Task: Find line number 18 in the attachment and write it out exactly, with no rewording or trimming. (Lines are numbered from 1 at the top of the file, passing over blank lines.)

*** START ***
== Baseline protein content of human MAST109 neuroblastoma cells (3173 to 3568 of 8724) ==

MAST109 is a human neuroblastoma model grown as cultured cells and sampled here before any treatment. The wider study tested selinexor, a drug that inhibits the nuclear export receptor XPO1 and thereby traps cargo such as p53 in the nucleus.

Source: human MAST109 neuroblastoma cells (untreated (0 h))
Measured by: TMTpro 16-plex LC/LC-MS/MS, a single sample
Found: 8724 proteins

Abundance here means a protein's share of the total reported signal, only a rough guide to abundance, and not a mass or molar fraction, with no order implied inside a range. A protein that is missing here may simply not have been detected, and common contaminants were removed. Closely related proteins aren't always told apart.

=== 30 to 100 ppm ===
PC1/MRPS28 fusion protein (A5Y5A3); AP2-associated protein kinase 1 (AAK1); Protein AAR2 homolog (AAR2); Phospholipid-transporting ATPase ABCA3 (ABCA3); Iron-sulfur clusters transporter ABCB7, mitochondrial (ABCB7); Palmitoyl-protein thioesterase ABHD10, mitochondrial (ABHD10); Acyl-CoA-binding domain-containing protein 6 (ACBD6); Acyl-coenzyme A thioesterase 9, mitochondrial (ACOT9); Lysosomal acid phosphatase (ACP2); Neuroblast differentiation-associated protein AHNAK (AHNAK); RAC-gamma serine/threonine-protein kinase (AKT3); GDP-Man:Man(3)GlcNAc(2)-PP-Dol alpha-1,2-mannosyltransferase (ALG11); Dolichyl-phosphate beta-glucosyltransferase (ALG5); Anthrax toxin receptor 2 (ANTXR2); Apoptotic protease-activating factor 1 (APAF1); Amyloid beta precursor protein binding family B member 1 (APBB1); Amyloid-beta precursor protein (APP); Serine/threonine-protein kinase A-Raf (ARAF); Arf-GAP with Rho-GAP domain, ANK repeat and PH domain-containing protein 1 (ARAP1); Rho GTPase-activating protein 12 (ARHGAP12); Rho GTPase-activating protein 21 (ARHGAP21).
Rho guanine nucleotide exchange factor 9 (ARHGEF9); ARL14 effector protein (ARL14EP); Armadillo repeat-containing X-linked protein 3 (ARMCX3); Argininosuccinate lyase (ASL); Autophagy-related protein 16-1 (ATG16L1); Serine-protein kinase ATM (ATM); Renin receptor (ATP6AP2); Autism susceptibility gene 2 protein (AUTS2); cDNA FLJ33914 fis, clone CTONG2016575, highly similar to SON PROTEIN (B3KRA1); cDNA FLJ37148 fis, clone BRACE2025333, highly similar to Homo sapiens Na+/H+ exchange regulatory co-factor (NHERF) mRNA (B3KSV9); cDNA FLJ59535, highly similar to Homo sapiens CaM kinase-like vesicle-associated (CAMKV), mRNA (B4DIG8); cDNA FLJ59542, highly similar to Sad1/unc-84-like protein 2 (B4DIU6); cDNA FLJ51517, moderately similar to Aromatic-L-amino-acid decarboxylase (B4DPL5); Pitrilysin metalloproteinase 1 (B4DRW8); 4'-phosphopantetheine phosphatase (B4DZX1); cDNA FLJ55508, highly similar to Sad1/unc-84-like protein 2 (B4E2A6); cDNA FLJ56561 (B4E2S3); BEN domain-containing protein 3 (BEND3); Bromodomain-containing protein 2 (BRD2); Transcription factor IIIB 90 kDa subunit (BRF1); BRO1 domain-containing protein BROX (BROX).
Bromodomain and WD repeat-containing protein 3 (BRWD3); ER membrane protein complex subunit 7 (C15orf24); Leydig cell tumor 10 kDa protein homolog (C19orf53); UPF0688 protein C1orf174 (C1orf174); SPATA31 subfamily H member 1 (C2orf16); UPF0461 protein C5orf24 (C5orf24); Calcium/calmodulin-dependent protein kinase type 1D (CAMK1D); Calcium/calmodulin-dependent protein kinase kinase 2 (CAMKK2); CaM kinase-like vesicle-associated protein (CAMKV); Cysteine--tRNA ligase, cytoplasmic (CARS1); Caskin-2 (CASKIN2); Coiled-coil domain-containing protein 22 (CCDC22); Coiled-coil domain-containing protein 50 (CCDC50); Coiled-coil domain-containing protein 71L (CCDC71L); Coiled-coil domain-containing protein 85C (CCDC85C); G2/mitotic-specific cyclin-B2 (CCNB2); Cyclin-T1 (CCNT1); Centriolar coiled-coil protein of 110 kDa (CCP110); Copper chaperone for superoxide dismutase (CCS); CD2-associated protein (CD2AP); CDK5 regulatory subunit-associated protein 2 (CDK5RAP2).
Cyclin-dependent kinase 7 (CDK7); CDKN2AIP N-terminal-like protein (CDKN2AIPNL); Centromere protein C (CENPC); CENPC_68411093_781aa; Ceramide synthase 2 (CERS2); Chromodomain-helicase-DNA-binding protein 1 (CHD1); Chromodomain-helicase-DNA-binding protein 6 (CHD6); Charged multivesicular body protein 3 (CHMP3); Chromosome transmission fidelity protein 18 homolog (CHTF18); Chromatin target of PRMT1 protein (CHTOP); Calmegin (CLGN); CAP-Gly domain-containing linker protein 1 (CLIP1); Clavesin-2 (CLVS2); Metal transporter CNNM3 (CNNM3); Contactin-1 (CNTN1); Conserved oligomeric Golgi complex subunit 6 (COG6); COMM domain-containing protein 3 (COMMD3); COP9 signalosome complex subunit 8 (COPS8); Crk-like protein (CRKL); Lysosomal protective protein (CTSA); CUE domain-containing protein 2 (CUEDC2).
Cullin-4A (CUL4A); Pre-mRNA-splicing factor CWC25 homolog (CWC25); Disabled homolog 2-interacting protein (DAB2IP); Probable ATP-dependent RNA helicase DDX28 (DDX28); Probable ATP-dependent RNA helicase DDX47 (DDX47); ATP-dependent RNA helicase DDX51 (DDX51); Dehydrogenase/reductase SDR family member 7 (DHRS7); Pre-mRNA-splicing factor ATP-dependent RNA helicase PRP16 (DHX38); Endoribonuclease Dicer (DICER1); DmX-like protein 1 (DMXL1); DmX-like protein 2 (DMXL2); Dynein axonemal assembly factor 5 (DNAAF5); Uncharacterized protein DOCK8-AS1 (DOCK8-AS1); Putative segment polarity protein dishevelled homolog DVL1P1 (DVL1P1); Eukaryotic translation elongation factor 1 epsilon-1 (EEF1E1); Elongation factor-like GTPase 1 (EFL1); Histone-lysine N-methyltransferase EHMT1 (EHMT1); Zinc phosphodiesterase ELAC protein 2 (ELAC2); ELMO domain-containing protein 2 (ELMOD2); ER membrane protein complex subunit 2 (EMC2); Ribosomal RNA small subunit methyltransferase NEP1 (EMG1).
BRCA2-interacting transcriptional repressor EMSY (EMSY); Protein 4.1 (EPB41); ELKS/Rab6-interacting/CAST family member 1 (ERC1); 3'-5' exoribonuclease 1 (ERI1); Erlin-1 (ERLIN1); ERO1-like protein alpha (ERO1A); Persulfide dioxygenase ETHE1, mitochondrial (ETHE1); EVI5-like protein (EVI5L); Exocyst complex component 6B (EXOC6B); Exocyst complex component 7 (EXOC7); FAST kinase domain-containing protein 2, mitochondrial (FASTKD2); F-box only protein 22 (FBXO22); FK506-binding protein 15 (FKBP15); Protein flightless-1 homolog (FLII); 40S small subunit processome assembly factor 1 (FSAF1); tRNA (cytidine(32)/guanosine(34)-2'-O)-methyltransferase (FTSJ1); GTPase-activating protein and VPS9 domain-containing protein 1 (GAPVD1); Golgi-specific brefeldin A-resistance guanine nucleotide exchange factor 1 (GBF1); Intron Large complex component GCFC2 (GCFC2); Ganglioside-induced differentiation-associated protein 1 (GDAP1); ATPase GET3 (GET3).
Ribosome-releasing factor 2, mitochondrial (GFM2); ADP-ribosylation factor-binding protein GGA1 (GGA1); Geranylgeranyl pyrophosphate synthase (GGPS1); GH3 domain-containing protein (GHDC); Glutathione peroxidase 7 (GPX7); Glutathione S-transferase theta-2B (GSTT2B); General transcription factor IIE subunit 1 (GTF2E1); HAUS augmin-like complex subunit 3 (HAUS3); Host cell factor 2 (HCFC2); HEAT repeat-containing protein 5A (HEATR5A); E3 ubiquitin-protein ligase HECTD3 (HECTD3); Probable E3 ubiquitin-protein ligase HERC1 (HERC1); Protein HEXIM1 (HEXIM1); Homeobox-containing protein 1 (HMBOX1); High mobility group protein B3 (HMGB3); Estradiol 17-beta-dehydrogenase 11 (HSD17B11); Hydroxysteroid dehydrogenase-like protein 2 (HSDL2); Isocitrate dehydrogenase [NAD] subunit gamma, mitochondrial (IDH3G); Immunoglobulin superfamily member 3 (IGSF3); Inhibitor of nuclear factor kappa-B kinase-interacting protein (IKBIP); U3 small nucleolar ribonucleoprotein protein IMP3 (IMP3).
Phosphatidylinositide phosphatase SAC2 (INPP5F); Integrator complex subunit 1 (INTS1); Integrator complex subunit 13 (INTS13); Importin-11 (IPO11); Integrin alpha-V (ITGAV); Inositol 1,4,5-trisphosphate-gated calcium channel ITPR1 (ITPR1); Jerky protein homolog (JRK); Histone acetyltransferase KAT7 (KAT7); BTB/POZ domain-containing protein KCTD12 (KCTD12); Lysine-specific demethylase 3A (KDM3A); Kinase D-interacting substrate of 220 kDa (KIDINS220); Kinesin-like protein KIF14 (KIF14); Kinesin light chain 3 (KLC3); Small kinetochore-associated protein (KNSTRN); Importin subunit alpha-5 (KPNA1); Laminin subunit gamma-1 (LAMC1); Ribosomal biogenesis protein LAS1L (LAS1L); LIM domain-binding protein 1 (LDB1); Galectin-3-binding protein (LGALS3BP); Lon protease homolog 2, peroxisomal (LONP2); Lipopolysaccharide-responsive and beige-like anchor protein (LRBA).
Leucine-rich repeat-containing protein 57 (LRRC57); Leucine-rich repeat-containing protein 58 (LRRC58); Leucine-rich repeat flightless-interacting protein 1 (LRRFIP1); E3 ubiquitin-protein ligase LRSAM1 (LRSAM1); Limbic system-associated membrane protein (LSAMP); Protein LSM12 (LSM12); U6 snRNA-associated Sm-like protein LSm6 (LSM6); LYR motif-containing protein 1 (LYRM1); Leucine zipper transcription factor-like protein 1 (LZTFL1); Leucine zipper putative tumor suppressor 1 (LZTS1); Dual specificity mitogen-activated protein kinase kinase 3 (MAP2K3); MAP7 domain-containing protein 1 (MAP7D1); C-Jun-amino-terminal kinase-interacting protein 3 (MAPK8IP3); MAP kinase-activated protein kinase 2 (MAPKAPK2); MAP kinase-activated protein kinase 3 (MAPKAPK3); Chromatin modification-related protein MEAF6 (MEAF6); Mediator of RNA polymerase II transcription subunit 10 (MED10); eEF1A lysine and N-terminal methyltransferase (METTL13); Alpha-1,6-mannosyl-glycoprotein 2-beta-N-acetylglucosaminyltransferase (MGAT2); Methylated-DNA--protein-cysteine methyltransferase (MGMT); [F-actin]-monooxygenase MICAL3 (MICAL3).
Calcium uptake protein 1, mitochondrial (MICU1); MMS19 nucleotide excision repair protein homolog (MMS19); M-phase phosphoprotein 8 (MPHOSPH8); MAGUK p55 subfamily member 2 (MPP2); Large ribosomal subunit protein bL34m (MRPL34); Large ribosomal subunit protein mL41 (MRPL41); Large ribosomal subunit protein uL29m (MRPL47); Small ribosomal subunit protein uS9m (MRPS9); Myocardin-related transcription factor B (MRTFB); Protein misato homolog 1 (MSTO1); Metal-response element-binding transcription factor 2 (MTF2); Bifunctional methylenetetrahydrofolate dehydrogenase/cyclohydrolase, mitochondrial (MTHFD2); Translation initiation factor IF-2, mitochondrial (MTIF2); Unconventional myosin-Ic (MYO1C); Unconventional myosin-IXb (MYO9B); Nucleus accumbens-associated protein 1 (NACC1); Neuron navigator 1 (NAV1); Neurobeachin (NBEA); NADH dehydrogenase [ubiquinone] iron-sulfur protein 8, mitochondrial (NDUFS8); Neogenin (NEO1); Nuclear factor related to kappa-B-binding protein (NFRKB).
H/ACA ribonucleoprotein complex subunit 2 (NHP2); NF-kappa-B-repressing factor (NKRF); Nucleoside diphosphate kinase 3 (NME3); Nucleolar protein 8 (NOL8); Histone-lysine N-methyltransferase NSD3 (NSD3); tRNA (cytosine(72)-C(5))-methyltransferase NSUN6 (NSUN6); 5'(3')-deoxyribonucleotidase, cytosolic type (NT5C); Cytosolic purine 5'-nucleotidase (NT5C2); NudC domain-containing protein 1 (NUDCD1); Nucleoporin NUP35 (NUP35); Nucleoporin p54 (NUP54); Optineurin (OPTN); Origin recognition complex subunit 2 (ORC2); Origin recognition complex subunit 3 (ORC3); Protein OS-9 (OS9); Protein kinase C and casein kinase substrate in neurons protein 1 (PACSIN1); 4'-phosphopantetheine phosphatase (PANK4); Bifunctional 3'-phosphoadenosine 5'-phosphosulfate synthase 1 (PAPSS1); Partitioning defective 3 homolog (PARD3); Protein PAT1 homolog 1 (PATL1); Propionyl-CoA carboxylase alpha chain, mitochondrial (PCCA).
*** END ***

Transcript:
H/ACA ribonucleoprotein complex subunit 2 (NHP2); NF-kappa-B-repressing factor (NKRF); Nucleoside diphosphate kinase 3 (NME3); Nucleolar protein 8 (NOL8); Histone-lysine N-methyltransferase NSD3 (NSD3); tRNA (cytosine(72)-C(5))-methyltransferase NSUN6 (NSUN6); 5'(3')-deoxyribonucleotidase, cytosolic type (NT5C); Cytosolic purine 5'-nucleotidase (NT5C2); NudC domain-containing protein 1 (NUDCD1); Nucleoporin NUP35 (NUP35); Nucleoporin p54 (NUP54); Optineurin (OPTN); Origin recognition complex subunit 2 (ORC2); Origin recognition complex subunit 3 (ORC3); Protein OS-9 (OS9); Protein kinase C and casein kinase substrate in neurons protein 1 (PACSIN1); 4'-phosphopantetheine phosphatase (PANK4); Bifunctional 3'-phosphoadenosine 5'-phosphosulfate synthase 1 (PAPSS1); Partitioning defective 3 homolog (PARD3); Protein PAT1 homolog 1 (PATL1); Propionyl-CoA carboxylase alpha chain, mitochondrial (PCCA).